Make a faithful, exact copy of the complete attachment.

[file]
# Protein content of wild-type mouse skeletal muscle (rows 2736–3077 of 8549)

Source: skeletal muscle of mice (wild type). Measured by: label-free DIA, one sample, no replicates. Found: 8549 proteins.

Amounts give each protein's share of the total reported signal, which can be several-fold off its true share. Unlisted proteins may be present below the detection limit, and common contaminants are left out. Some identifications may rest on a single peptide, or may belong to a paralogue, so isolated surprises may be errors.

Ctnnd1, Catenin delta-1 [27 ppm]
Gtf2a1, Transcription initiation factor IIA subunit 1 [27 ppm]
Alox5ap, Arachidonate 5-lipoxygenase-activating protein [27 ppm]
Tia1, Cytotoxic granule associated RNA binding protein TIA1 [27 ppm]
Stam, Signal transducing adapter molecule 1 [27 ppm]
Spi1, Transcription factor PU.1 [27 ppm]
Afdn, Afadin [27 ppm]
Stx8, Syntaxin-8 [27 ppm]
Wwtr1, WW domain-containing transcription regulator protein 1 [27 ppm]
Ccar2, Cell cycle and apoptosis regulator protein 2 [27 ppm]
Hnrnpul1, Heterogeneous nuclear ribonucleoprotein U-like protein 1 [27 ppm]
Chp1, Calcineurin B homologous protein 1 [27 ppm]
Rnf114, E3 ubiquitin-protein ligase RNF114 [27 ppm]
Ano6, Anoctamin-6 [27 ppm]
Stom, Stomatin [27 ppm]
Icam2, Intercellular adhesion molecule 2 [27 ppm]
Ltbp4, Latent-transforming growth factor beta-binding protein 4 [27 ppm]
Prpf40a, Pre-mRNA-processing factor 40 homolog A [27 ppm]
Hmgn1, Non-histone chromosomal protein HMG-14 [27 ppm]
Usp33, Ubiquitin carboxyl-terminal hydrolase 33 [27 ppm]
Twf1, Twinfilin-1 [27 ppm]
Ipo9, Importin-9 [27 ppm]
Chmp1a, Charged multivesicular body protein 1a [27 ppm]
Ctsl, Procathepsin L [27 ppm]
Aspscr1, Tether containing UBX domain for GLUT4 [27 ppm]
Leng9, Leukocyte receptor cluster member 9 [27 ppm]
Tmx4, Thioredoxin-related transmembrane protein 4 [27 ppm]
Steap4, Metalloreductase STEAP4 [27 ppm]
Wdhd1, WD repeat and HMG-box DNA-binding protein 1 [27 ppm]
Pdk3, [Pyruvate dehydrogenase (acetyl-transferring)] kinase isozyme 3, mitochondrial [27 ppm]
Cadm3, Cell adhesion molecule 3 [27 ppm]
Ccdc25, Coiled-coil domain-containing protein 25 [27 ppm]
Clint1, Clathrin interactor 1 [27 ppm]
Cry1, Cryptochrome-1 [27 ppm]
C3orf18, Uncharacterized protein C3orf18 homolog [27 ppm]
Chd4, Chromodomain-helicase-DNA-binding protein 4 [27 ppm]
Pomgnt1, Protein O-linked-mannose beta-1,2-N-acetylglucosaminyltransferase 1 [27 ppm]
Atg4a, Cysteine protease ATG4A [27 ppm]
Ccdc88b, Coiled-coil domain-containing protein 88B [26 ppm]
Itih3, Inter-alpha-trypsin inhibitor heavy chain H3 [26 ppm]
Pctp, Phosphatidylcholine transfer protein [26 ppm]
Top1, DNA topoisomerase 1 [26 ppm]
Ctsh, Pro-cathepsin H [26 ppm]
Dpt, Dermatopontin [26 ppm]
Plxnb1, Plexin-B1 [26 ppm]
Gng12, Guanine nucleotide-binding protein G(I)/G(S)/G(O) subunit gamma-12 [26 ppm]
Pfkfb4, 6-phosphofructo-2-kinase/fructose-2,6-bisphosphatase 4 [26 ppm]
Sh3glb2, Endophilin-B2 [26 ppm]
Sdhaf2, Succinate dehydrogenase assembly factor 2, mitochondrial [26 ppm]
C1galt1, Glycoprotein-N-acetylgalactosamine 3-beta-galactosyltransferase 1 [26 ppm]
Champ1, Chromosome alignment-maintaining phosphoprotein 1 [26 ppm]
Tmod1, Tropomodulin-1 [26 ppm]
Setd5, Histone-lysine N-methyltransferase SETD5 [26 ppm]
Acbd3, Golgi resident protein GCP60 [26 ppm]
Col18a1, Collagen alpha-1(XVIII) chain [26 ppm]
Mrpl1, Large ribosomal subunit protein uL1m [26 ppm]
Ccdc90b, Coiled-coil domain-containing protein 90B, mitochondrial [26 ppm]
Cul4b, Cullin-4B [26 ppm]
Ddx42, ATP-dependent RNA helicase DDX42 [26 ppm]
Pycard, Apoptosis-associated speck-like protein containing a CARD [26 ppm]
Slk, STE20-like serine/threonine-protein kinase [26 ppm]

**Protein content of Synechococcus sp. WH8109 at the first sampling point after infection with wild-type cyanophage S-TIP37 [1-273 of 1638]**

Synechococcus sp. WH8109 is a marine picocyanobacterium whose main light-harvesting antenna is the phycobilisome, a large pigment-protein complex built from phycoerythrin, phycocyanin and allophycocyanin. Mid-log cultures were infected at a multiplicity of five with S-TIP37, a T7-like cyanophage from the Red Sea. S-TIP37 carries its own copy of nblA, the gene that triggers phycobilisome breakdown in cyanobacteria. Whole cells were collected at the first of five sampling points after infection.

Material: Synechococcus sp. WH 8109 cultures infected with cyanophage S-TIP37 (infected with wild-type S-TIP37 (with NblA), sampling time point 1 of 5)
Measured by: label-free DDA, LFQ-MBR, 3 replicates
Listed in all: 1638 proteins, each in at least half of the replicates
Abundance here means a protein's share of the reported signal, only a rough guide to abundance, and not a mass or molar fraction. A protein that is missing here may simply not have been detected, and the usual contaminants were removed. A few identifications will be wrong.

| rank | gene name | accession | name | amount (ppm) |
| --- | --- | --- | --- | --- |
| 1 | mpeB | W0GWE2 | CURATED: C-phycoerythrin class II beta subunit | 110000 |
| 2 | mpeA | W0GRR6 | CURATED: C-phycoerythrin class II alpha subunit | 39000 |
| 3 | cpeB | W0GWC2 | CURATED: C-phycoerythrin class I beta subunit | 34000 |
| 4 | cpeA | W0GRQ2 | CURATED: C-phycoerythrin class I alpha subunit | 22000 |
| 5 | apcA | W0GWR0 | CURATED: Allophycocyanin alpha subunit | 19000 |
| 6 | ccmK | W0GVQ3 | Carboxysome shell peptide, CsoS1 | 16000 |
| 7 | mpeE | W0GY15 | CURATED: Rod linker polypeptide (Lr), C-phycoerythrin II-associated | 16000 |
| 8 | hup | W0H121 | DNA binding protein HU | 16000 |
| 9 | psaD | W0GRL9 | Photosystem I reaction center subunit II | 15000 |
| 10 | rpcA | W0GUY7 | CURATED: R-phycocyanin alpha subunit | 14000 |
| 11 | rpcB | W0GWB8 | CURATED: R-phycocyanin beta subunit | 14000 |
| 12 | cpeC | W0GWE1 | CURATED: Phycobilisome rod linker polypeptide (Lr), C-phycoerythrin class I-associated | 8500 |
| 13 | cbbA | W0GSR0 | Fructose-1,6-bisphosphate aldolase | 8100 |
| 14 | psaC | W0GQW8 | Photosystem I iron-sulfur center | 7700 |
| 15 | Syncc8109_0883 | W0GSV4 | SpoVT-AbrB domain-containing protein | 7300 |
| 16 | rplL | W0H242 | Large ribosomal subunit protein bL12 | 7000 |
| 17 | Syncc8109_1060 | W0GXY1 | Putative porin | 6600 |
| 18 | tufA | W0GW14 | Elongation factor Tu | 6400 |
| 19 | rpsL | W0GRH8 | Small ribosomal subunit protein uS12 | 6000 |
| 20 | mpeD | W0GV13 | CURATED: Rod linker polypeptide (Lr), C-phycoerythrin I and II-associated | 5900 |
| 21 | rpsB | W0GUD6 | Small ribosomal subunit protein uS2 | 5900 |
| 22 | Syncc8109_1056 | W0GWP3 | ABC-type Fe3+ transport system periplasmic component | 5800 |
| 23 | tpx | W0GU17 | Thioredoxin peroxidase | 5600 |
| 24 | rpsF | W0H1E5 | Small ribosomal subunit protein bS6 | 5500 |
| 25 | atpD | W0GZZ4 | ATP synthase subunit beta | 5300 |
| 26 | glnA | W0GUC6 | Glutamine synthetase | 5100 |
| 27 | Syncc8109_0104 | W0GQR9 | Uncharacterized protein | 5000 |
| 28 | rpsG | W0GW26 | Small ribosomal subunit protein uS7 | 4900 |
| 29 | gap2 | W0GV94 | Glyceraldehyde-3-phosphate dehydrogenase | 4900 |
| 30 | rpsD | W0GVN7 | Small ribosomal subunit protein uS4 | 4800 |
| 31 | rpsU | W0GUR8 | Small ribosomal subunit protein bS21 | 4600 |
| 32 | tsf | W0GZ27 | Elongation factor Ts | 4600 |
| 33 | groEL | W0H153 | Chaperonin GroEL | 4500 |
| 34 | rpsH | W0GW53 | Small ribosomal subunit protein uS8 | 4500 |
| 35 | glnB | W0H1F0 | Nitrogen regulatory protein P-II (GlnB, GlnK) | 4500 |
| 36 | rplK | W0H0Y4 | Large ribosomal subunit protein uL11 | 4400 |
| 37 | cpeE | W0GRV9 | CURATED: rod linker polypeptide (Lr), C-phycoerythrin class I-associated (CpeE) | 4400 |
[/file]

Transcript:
# Protein content of wild-type mouse skeletal muscle (rows 2736–3077 of 8549)

Source: skeletal muscle of mice (wild type). Measured by: label-free DIA, one sample, no replicates. Found: 8549 proteins.

Amounts give each protein's share of the total reported signal, which can be several-fold off its true share. Unlisted proteins may be present below the detection limit, and common contaminants are left out. Some identifications may rest on a single peptide, or may belong to a paralogue, so isolated surprises may be errors.

Ctnnd1, Catenin delta-1 [27 ppm]
Gtf2a1, Transcription initiation factor IIA subunit 1 [27 ppm]
Alox5ap, Arachidonate 5-lipoxygenase-activating protein [27 ppm]
Tia1, Cytotoxic granule associated RNA binding protein TIA1 [27 ppm]
Stam, Signal transducing adapter molecule 1 [27 ppm]
Spi1, Transcription factor PU.1 [27 ppm]
Afdn, Afadin [27 ppm]
Stx8, Syntaxin-8 [27 ppm]
Wwtr1, WW domain-containing transcription regulator protein 1 [27 ppm]
Ccar2, Cell cycle and apoptosis regulator protein 2 [27 ppm]
Hnrnpul1, Heterogeneous nuclear ribonucleoprotein U-like protein 1 [27 ppm]
Chp1, Calcineurin B homologous protein 1 [27 ppm]
Rnf114, E3 ubiquitin-protein ligase RNF114 [27 ppm]
Ano6, Anoctamin-6 [27 ppm]
Stom, Stomatin [27 ppm]
Icam2, Intercellular adhesion molecule 2 [27 ppm]
Ltbp4, Latent-transforming growth factor beta-binding protein 4 [27 ppm]
Prpf40a, Pre-mRNA-processing factor 40 homolog A [27 ppm]
Hmgn1, Non-histone chromosomal protein HMG-14 [27 ppm]
Usp33, Ubiquitin carboxyl-terminal hydrolase 33 [27 ppm]
Twf1, Twinfilin-1 [27 ppm]
Ipo9, Importin-9 [27 ppm]
Chmp1a, Charged multivesicular body protein 1a [27 ppm]
Ctsl, Procathepsin L [27 ppm]
Aspscr1, Tether containing UBX domain for GLUT4 [27 ppm]
Leng9, Leukocyte receptor cluster member 9 [27 ppm]
Tmx4, Thioredoxin-related transmembrane protein 4 [27 ppm]
Steap4, Metalloreductase STEAP4 [27 ppm]
Wdhd1, WD repeat and HMG-box DNA-binding protein 1 [27 ppm]
Pdk3, [Pyruvate dehydrogenase (acetyl-transferring)] kinase isozyme 3, mitochondrial [27 ppm]
Cadm3, Cell adhesion molecule 3 [27 ppm]
Ccdc25, Coiled-coil domain-containing protein 25 [27 ppm]
Clint1, Clathrin interactor 1 [27 ppm]
Cry1, Cryptochrome-1 [27 ppm]
C3orf18, Uncharacterized protein C3orf18 homolog [27 ppm]
Chd4, Chromodomain-helicase-DNA-binding protein 4 [27 ppm]
Pomgnt1, Protein O-linked-mannose beta-1,2-N-acetylglucosaminyltransferase 1 [27 ppm]
Atg4a, Cysteine protease ATG4A [27 ppm]
Ccdc88b, Coiled-coil domain-containing protein 88B [26 ppm]
Itih3, Inter-alpha-trypsin inhibitor heavy chain H3 [26 ppm]
Pctp, Phosphatidylcholine transfer protein [26 ppm]
Top1, DNA topoisomerase 1 [26 ppm]
Ctsh, Pro-cathepsin H [26 ppm]
Dpt, Dermatopontin [26 ppm]
Plxnb1, Plexin-B1 [26 ppm]
Gng12, Guanine nucleotide-binding protein G(I)/G(S)/G(O) subunit gamma-12 [26 ppm]
Pfkfb4, 6-phosphofructo-2-kinase/fructose-2,6-bisphosphatase 4 [26 ppm]
Sh3glb2, Endophilin-B2 [26 ppm]
Sdhaf2, Succinate dehydrogenase assembly factor 2, mitochondrial [26 ppm]
C1galt1, Glycoprotein-N-acetylgalactosamine 3-beta-galactosyltransferase 1 [26 ppm]
Champ1, Chromosome alignment-maintaining phosphoprotein 1 [26 ppm]
Tmod1, Tropomodulin-1 [26 ppm]
Setd5, Histone-lysine N-methyltransferase SETD5 [26 ppm]
Acbd3, Golgi resident protein GCP60 [26 ppm]
Col18a1, Collagen alpha-1(XVIII) chain [26 ppm]
Mrpl1, Large ribosomal subunit protein uL1m [26 ppm]
Ccdc90b, Coiled-coil domain-containing protein 90B, mitochondrial [26 ppm]
Cul4b, Cullin-4B [26 ppm]
Ddx42, ATP-dependent RNA helicase DDX42 [26 ppm]
Pycard, Apoptosis-associated speck-like protein containing a CARD [26 ppm]
Slk, STE20-like serine/threonine-protein kinase [26 ppm]

**Protein content of Synechococcus sp. WH8109 at the first sampling point after infection with wild-type cyanophage S-TIP37 [1-273 of 1638]**

Synechococcus sp. WH8109 is a marine picocyanobacterium whose main light-harvesting antenna is the phycobilisome, a large pigment-protein complex built from phycoerythrin, phycocyanin and allophycocyanin. Mid-log cultures were infected at a multiplicity of five with S-TIP37, a T7-like cyanophage from the Red Sea. S-TIP37 carries its own copy of nblA, the gene that triggers phycobilisome breakdown in cyanobacteria. Whole cells were collected at the first of five sampling points after infection.

Material: Synechococcus sp. WH 8109 cultures infected with cyanophage S-TIP37 (infected with wild-type S-TIP37 (with NblA), sampling time point 1 of 5)
Measured by: label-free DDA, LFQ-MBR, 3 replicates
Listed in all: 1638 proteins, each in at least half of the replicates
Abundance here means a protein's share of the reported signal, only a rough guide to abundance, and not a mass or molar fraction. A protein that is missing here may simply not have been detected, and the usual contaminants were removed. A few identifications will be wrong.

| rank | gene name | accession | name | amount (ppm) |
| --- | --- | --- | --- | --- |
| 1 | mpeB | W0GWE2 | CURATED: C-phycoerythrin class II beta subunit | 110000 |
| 2 | mpeA | W0GRR6 | CURATED: C-phycoerythrin class II alpha subunit | 39000 |
| 3 | cpeB | W0GWC2 | CURATED: C-phycoerythrin class I beta subunit | 34000 |
| 4 | cpeA | W0GRQ2 | CURATED: C-phycoerythrin class I alpha subunit | 22000 |
| 5 | apcA | W0GWR0 | CURATED: Allophycocyanin alpha subunit | 19000 |
| 6 | ccmK | W0GVQ3 | Carboxysome shell peptide, CsoS1 | 16000 |
| 7 | mpeE | W0GY15 | CURATED: Rod linker polypeptide (Lr), C-phycoerythrin II-associated | 16000 |
| 8 | hup | W0H121 | DNA binding protein HU | 16000 |
| 9 | psaD | W0GRL9 | Photosystem I reaction center subunit II | 15000 |
| 10 | rpcA | W0GUY7 | CURATED: R-phycocyanin alpha subunit | 14000 |
| 11 | rpcB | W0GWB8 | CURATED: R-phycocyanin beta subunit | 14000 |
| 12 | cpeC | W0GWE1 | CURATED: Phycobilisome rod linker polypeptide (Lr), C-phycoerythrin class I-associated | 8500 |
| 13 | cbbA | W0GSR0 | Fructose-1,6-bisphosphate aldolase | 8100 |
| 14 | psaC | W0GQW8 | Photosystem I iron-sulfur center | 7700 |
| 15 | Syncc8109_0883 | W0GSV4 | SpoVT-AbrB domain-containing protein | 7300 |
| 16 | rplL | W0H242 | Large ribosomal subunit protein bL12 | 7000 |
| 17 | Syncc8109_1060 | W0GXY1 | Putative porin | 6600 |
| 18 | tufA | W0GW14 | Elongation factor Tu | 6400 |
| 19 | rpsL | W0GRH8 | Small ribosomal subunit protein uS12 | 6000 |
| 20 | mpeD | W0GV13 | CURATED: Rod linker polypeptide (Lr), C-phycoerythrin I and II-associated | 5900 |
| 21 | rpsB | W0GUD6 | Small ribosomal subunit protein uS2 | 5900 |
| 22 | Syncc8109_1056 | W0GWP3 | ABC-type Fe3+ transport system periplasmic component | 5800 |
| 23 | tpx | W0GU17 | Thioredoxin peroxidase | 5600 |
| 24 | rpsF | W0H1E5 | Small ribosomal subunit protein bS6 | 5500 |
| 25 | atpD | W0GZZ4 | ATP synthase subunit beta | 5300 |
| 26 | glnA | W0GUC6 | Glutamine synthetase | 5100 |
| 27 | Syncc8109_0104 | W0GQR9 | Uncharacterized protein | 5000 |
| 28 | rpsG | W0GW26 | Small ribosomal subunit protein uS7 | 4900 |
| 29 | gap2 | W0GV94 | Glyceraldehyde-3-phosphate dehydrogenase | 4900 |
| 30 | rpsD | W0GVN7 | Small ribosomal subunit protein uS4 | 4800 |
| 31 | rpsU | W0GUR8 | Small ribosomal subunit protein bS21 | 4600 |
| 32 | tsf | W0GZ27 | Elongation factor Ts | 4600 |
| 33 | groEL | W0H153 | Chaperonin GroEL | 4500 |
| 34 | rpsH | W0GW53 | Small ribosomal subunit protein uS8 | 4500 |
| 35 | glnB | W0H1F0 | Nitrogen regulatory protein P-II (GlnB, GlnK) | 4500 |
| 36 | rplK | W0H0Y4 | Large ribosomal subunit protein uL11 | 4400 |
| 37 | cpeE | W0GRV9 | CURATED: rod linker polypeptide (Lr), C-phycoerythrin class I-associated (CpeE) | 4400 |